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Friday, July 19, 2019

Big Ten Tournament Recap: Regular-Season Champion Buckeyes Make It a Clean Sweep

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Photo Caption: Jantel Lavender was an easy pick for the Big Ten Tournament Most Valuable Player after leading her team to a 66-64 win over Iowa in the championship game. Lavender scored a record-tying 35 points in the final game, including the two go-ahead free throws in the final seconds. She made it a double-double by grabbing 10 boards.

Photo Credit: Courtesy The Ohio State University

By Sharon Crowson

When the Big Ten Tournament was over, top-seeded Ohio State was the one team left standing.  But the road to the tournament championship was not easy.  Not easy at all.  In the semi-finals, the Buckeyes got by a scrappy Wisconsin team, 82-73, in a game that was closer than the nine-point final margin would suggest.  In the championship game, Ohio State did not take the lead for the last time until Jantel Lavender sank two free throws with 1.9 seconds left in the game to give the Buckeyes a 66-64 lead.  Even then, they could not breathe easily until the final buzzer when Iowa’s Kamille Wahlin launched a 40-footer that had the correct distance but was off the mark.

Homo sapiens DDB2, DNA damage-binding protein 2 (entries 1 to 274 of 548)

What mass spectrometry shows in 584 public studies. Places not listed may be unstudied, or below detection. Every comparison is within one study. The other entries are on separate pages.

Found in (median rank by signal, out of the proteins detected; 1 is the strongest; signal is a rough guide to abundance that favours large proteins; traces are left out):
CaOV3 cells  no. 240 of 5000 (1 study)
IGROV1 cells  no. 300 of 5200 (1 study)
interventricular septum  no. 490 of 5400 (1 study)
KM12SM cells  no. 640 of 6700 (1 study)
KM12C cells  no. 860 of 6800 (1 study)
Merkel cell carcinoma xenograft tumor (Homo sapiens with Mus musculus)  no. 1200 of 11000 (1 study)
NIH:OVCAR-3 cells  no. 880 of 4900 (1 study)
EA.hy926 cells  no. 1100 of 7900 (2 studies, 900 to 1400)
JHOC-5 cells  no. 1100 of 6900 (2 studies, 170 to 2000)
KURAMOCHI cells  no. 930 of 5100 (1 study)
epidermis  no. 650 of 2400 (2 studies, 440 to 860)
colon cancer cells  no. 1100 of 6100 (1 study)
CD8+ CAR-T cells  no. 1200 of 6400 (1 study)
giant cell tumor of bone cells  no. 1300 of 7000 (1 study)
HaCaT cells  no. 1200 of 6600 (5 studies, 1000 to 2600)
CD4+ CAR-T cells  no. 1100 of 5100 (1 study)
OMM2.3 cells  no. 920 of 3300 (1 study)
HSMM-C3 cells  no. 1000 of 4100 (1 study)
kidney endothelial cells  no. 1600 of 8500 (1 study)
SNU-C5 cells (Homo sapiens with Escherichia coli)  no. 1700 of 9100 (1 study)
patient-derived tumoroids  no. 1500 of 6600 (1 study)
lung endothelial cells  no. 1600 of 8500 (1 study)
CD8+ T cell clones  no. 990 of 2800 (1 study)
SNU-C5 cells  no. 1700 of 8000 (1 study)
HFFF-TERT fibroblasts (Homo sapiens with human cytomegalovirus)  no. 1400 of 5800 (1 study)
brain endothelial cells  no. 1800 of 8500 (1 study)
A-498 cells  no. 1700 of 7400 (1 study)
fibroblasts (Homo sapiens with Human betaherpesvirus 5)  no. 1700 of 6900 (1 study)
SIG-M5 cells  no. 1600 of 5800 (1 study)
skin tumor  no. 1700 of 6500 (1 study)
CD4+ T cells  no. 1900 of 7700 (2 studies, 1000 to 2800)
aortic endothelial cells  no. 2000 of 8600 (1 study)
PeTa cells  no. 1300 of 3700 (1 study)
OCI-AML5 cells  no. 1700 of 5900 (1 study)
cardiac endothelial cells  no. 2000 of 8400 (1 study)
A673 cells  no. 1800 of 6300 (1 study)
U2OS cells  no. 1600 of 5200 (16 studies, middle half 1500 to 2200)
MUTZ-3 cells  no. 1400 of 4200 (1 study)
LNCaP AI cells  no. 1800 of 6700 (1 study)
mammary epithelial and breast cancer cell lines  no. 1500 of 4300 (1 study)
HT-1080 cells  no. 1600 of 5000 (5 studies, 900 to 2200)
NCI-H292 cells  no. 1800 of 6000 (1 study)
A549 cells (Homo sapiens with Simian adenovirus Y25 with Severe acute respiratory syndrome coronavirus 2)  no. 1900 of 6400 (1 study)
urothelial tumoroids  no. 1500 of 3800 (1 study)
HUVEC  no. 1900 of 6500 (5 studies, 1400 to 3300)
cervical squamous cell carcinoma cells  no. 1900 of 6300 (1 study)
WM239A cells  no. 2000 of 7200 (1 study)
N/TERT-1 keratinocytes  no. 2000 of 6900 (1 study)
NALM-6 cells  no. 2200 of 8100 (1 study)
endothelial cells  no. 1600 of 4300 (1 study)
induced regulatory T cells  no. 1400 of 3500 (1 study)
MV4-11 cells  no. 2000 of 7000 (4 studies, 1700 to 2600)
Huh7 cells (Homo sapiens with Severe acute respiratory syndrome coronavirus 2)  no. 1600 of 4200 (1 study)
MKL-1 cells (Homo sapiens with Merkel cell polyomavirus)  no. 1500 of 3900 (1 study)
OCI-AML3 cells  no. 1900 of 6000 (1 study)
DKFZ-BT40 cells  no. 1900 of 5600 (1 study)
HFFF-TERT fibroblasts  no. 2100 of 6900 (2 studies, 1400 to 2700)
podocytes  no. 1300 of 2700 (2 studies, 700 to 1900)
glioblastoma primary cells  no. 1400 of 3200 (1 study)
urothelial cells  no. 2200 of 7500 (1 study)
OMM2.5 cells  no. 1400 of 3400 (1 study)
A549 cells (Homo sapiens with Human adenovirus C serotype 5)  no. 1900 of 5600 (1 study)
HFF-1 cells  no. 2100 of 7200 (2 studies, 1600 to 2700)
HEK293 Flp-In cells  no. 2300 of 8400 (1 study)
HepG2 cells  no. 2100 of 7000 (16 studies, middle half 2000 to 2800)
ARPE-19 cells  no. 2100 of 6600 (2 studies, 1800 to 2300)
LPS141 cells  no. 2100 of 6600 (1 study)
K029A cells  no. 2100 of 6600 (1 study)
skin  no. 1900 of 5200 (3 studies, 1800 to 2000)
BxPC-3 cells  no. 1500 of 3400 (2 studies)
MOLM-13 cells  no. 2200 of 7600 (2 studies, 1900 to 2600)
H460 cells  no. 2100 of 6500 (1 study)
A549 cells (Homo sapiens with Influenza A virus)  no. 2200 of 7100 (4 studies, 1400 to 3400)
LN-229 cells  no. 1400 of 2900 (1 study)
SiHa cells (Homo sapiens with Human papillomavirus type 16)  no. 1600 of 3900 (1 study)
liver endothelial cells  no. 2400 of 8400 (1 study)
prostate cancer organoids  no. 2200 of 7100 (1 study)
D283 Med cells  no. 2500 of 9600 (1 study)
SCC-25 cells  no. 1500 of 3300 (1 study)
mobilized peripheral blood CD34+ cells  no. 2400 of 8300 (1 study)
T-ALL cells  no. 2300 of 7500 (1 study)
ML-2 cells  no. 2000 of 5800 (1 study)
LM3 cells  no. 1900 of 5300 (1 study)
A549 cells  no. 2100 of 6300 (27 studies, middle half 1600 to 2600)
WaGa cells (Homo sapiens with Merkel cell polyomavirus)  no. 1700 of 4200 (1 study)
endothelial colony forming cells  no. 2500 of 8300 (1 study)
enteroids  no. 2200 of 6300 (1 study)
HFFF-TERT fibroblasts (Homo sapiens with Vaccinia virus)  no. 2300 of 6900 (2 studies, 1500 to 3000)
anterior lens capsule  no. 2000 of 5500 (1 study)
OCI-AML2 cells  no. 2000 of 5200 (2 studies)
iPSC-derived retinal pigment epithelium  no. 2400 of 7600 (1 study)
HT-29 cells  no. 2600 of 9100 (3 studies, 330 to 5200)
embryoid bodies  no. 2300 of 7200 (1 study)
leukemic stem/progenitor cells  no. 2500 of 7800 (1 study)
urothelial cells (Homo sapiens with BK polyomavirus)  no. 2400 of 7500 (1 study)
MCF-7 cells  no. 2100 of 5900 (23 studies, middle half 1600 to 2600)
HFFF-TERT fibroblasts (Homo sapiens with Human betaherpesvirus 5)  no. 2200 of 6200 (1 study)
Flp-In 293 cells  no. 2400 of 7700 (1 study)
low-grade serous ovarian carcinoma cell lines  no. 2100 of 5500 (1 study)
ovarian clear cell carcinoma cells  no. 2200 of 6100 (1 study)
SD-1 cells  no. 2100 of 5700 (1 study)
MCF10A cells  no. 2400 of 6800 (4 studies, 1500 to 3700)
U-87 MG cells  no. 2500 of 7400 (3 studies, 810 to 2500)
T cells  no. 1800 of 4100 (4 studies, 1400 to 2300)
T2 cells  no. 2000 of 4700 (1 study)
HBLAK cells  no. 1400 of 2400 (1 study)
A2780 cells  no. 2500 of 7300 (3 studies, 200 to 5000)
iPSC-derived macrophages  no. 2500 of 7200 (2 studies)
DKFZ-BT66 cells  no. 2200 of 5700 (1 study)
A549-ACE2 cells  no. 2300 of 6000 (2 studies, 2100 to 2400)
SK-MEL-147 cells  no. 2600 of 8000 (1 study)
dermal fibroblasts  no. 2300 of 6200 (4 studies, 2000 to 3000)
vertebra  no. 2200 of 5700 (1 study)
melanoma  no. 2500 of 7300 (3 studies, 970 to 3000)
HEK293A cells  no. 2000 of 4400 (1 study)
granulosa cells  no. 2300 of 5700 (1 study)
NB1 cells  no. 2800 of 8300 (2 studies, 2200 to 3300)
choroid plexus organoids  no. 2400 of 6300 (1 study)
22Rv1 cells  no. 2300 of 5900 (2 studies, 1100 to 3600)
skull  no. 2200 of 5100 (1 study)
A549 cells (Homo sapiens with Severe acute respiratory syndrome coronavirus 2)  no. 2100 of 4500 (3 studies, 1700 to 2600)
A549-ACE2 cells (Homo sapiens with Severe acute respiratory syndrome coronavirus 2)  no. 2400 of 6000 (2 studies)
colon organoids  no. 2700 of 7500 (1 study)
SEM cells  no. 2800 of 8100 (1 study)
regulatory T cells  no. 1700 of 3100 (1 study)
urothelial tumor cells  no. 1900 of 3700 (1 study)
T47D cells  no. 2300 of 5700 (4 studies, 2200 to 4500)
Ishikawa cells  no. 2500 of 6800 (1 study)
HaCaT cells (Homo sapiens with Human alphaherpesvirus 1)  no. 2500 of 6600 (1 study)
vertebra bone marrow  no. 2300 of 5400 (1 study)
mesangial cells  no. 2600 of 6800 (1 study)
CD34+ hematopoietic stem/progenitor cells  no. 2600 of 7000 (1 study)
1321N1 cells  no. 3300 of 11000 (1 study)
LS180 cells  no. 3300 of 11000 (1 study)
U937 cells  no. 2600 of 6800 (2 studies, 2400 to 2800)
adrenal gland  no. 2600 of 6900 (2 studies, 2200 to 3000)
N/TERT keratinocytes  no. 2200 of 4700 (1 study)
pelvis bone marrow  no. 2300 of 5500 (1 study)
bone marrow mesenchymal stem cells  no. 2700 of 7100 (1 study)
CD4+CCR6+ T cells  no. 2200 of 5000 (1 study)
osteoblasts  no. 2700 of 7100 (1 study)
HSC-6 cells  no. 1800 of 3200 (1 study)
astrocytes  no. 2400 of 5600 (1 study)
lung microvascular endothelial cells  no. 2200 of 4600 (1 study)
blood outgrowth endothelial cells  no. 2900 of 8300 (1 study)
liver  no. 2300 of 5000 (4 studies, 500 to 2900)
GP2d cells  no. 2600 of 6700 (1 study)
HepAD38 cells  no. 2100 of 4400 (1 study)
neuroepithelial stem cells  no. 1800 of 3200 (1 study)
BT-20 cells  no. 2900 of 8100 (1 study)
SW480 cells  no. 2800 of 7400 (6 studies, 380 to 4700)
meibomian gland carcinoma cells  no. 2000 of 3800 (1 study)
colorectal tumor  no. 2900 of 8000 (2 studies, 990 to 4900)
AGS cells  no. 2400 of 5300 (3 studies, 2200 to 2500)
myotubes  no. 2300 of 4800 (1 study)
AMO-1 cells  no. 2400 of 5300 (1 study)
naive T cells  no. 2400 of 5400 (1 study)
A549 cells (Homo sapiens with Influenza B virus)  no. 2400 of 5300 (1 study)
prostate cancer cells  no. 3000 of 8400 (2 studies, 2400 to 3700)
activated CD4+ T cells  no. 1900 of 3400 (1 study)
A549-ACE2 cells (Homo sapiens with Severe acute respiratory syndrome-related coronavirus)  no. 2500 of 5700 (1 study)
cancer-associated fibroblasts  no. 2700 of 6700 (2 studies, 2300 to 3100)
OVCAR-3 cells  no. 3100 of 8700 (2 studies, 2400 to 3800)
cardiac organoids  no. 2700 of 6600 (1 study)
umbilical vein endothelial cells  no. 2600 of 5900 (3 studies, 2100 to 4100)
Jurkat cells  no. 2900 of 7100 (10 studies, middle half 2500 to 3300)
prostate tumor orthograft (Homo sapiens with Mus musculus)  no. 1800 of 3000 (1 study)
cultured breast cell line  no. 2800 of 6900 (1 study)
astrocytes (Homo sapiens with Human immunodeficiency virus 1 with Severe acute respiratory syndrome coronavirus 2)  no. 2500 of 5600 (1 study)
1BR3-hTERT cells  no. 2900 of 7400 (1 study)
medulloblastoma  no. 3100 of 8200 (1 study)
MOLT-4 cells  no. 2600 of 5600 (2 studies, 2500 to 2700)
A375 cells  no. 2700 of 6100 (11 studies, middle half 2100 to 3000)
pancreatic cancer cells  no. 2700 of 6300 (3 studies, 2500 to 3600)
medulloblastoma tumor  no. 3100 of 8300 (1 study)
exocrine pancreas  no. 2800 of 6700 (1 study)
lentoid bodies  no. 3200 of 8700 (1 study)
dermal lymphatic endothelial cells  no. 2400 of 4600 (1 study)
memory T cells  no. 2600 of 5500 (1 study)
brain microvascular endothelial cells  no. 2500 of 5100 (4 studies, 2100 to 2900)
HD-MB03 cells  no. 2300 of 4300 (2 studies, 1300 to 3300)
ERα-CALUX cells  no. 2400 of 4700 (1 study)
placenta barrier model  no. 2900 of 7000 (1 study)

To paraphrase Geno Auriemma in another context, in the final analysis, Ohio State won because they had Lavender and no one else did.  Lavender, who impressed with her class after the final horn as much as with her play before it, dominated both teams and was an easy choice as tournament Most Valuable Player.  In the three games she averaged 27 points, including a tournament-record tying 35 in the championship game. Over the same span, she averaged 8.8 rebounds a game and shot 50 percent from the field despite being the focus of everyone’s defense.

Despite starting two freshman and two sophomores, Iowa showed no nerves at the start.  A Kelly Krei three-pointer gave the Hawkeyes a 7-6 lead two minutes into the opening half.  The Hawkeyes continued to lead until two Lavender free throws gave the Buckeyes a 61-60 edge with 3:51 to go in the game.  Iowa’s largest lead was 16 points at 90 seconds into the second half, but that lead should have been even bigger.  Samantha Prahalis received her second foul with 8:23 to go in the first half, and should have gotten her third on the technical foul she earned but didn’t receive for her reaction to the call, and Lavender picked up her second four minutes later.  Both sat for the remainder of the half.